Had the sort of day that gives magazine writers the reputation--entirely deserved--for being lazy and overfed: Played with the kids in the backyard after breakfast, wrote at home till noon, had an enormous lunch at the Palm, returned a few calls, then sat around the office to gossip, telling stories, and trading theories about Clinton's sex life.Larry Doyle, a producer for The Simpsons:
I have not seen Beauregard [his dog] in nine weeks, though I have been kept abreast of his bowel movements. I told Becky [his wife] yesterday in a way I missed Beauregard more than I missed her, because, after all, I got to talk to her on the phone every day and--well, I was trying to make the very interesting point that the bond between man and wife is essentially a higher meeting of the minds while the bond between man and dog is a more primal, physical one, but Becky didn't find this very interesting.Untenured, "an assistant professor at a well-known private American university":
Let me assure you that I love my job. This is no mean feat given some of the drawbacks of academic life. Academic survival requires that you endure a Darwinian test that selects for a peculiar cocktail of masochism, sadism, perversity, and the ability to withstand large quantities of institutionalized torture over long periods of time with few measurable rewards.
Also, find out where Bill Gates says he "must have met more famous people in one place ... than anywhere I've been," what Karenna Gore Schiff (daughter of Al Gore) thinks of her Secret Service codename "Smurfette," and how federal judge Alex Kozinski handles writing a tricky dissenting opinion: "I really want to say that my colleagues are out to lunch, but in a way that won't tick them off." Other contributors include former Pakistani prime minister Benazir Bhutto, film critic Roger Ebert, memoirist Dave Eggers, writer Malcolm Gladwell, author Michael Lewis, and novelist Cynthia Ozick. The Slate Diaries is a surprising, inspired, and wonderful anthology. --John J. Miller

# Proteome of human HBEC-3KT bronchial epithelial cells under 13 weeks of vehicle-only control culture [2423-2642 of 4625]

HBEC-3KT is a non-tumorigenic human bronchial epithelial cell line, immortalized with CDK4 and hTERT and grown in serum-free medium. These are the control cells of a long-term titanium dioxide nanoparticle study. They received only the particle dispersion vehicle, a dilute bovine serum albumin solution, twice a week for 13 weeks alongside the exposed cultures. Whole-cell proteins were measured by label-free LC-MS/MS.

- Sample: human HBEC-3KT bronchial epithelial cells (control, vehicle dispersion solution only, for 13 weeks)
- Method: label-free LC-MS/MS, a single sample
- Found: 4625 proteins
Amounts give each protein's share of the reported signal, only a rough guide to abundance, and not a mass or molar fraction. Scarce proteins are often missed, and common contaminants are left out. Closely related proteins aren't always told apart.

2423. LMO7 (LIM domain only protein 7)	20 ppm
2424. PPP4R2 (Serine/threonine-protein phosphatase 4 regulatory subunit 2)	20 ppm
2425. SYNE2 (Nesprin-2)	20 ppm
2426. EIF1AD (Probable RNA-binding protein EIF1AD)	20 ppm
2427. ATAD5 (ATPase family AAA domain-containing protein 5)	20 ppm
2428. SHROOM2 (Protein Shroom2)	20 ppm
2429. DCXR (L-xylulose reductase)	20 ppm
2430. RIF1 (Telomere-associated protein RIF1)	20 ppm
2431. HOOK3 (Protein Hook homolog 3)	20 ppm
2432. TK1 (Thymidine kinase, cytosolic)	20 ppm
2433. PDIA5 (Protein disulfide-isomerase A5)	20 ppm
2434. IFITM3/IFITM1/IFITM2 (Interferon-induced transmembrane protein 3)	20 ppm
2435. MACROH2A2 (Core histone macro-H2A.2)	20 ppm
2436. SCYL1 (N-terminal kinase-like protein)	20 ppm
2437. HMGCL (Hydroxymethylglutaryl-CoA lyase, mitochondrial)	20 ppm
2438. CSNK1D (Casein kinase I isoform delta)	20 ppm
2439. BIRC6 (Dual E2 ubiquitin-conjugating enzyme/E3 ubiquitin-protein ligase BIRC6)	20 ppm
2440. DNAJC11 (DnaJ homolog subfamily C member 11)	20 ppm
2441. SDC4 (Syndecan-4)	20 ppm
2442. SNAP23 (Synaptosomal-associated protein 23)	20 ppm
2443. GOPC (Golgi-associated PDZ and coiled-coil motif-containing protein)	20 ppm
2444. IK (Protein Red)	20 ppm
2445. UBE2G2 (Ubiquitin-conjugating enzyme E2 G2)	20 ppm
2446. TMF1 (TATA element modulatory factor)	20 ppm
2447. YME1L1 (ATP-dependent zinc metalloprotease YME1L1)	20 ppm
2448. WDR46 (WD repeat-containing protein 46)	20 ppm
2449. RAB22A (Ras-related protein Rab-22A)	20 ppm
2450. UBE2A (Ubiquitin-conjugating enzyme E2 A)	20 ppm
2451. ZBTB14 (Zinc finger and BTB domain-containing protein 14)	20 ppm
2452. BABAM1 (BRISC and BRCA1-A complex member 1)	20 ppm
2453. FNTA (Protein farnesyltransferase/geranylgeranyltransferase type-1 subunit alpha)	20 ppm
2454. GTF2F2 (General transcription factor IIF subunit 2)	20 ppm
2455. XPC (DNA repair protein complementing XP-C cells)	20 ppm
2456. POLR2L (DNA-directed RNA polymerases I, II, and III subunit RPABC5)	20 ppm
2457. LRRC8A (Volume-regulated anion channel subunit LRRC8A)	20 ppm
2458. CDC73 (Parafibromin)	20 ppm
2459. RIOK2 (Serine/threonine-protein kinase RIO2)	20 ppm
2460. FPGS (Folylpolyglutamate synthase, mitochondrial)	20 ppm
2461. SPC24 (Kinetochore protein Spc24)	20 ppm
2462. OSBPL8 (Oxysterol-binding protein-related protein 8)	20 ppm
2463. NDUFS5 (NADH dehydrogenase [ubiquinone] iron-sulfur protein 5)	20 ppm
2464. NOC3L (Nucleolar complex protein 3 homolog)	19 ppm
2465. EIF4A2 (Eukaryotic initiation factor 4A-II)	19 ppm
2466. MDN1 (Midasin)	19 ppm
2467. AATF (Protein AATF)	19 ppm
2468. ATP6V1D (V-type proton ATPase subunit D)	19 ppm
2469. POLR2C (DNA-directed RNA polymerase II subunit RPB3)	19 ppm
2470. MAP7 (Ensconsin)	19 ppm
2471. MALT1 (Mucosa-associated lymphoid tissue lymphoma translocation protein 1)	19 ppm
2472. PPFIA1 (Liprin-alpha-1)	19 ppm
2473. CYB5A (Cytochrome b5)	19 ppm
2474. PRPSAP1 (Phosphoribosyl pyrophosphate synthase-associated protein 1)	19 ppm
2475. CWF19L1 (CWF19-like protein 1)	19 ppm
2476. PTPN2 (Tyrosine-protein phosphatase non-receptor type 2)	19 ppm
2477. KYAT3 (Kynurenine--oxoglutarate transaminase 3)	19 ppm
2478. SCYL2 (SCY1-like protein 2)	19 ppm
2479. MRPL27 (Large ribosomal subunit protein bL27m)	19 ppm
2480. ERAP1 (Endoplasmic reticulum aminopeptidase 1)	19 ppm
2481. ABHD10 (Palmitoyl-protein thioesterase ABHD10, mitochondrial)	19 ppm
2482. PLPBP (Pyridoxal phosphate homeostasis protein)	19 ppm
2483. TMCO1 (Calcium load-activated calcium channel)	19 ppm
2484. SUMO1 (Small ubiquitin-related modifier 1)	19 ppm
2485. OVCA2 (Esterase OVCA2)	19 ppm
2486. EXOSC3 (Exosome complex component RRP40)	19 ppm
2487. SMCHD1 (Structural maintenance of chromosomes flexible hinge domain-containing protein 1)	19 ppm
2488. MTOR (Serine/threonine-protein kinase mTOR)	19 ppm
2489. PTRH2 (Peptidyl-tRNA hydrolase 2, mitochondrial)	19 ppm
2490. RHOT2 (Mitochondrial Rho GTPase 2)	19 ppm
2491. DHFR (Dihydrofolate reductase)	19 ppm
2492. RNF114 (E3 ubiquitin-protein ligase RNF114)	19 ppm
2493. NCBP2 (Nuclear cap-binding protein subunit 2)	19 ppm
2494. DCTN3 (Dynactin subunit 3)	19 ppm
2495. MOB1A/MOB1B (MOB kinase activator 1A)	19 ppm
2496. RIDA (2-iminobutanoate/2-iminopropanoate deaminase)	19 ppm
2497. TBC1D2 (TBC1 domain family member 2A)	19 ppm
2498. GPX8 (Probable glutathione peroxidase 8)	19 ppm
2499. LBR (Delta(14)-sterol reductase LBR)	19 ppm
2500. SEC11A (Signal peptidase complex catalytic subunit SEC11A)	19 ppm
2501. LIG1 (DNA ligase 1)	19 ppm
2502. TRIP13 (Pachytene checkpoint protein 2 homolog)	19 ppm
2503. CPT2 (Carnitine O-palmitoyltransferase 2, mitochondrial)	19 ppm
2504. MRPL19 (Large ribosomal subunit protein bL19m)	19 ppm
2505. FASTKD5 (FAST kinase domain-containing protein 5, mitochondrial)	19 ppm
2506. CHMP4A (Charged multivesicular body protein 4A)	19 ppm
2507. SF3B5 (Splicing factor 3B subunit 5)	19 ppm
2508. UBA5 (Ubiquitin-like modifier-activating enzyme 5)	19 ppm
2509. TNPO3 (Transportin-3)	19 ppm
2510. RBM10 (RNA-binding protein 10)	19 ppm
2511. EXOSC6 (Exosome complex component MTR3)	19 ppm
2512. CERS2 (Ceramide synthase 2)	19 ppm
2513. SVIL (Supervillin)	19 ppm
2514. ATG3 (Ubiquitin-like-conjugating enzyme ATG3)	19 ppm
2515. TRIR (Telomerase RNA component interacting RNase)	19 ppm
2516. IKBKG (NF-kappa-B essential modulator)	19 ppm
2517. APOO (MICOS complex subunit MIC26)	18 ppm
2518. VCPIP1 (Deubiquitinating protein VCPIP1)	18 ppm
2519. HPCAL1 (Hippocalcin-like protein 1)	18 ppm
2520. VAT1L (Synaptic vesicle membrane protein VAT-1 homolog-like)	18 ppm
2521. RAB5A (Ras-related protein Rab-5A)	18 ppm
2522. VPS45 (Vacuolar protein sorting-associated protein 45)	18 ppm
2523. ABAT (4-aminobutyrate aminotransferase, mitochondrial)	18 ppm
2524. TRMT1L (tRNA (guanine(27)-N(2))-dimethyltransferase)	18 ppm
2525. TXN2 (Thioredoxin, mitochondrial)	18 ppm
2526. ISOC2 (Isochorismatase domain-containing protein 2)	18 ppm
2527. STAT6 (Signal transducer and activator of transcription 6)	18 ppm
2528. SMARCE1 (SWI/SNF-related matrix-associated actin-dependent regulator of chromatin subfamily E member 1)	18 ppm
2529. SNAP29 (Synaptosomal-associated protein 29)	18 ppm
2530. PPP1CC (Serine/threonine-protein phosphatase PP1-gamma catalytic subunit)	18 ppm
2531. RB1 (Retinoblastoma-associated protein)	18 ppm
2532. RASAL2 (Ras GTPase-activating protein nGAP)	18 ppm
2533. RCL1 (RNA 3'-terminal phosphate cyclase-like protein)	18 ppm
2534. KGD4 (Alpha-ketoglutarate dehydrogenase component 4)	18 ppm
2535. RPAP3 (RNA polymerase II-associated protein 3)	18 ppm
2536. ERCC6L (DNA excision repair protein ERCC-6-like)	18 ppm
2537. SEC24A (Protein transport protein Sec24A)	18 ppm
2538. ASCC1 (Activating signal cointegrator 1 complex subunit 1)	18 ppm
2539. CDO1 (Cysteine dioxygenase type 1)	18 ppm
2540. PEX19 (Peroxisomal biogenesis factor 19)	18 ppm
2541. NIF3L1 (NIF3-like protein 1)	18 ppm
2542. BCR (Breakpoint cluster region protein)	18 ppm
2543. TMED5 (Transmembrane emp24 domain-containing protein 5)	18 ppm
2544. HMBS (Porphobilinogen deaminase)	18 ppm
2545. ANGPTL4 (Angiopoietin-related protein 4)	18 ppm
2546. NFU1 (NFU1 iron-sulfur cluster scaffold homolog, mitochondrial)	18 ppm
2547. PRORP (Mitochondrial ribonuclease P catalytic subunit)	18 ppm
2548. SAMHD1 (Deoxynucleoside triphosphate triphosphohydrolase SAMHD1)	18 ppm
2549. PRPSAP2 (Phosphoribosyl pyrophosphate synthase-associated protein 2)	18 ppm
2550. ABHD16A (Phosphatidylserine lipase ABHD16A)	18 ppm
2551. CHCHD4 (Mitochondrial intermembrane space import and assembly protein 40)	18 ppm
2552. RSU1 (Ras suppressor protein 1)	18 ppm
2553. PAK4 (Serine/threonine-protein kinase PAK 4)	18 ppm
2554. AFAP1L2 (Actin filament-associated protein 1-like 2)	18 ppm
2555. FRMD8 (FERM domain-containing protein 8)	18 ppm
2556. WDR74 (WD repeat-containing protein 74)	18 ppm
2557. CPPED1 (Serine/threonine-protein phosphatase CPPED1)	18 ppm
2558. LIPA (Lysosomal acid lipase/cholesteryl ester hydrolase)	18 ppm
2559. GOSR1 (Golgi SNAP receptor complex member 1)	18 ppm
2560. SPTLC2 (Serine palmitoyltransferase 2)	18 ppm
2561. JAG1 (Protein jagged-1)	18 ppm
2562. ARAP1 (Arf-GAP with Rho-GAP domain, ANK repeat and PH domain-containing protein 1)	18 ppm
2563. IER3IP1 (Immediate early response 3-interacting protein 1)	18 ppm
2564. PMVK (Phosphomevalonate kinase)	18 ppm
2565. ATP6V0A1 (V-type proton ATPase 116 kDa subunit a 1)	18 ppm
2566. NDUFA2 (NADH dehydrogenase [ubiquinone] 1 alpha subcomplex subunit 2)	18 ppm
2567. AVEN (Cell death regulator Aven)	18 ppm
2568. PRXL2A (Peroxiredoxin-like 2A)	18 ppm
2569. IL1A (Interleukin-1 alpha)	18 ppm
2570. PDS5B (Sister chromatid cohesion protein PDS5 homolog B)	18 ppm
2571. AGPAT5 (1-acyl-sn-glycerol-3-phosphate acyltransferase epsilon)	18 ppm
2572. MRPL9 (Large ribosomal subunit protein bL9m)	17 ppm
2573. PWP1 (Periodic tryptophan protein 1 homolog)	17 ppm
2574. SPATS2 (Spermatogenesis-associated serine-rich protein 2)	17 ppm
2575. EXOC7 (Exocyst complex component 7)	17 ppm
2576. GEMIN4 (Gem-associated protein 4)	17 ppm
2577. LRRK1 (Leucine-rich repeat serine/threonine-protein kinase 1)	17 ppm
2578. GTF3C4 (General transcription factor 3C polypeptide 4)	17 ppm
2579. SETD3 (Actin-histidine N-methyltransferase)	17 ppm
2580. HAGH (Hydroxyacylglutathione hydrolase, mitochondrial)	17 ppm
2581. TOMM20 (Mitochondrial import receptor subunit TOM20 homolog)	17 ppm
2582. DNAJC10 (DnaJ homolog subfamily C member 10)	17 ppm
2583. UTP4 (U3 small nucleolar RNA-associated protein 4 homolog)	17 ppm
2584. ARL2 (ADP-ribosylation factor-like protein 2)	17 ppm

Slate editor Michael Kinsley needs a reality check. This is one of the strangest anthologies ever put into print. There is little reason for anybody to purchase a copy. Read morePublished on December 25, 2000 by David Thomson
I had high hopes for this book, based on the concept and the back cover. However, I far preferred the submissions by regular people writing about their jobs than the tedious... Read morePublished on December 18, 2000 by "batbooks"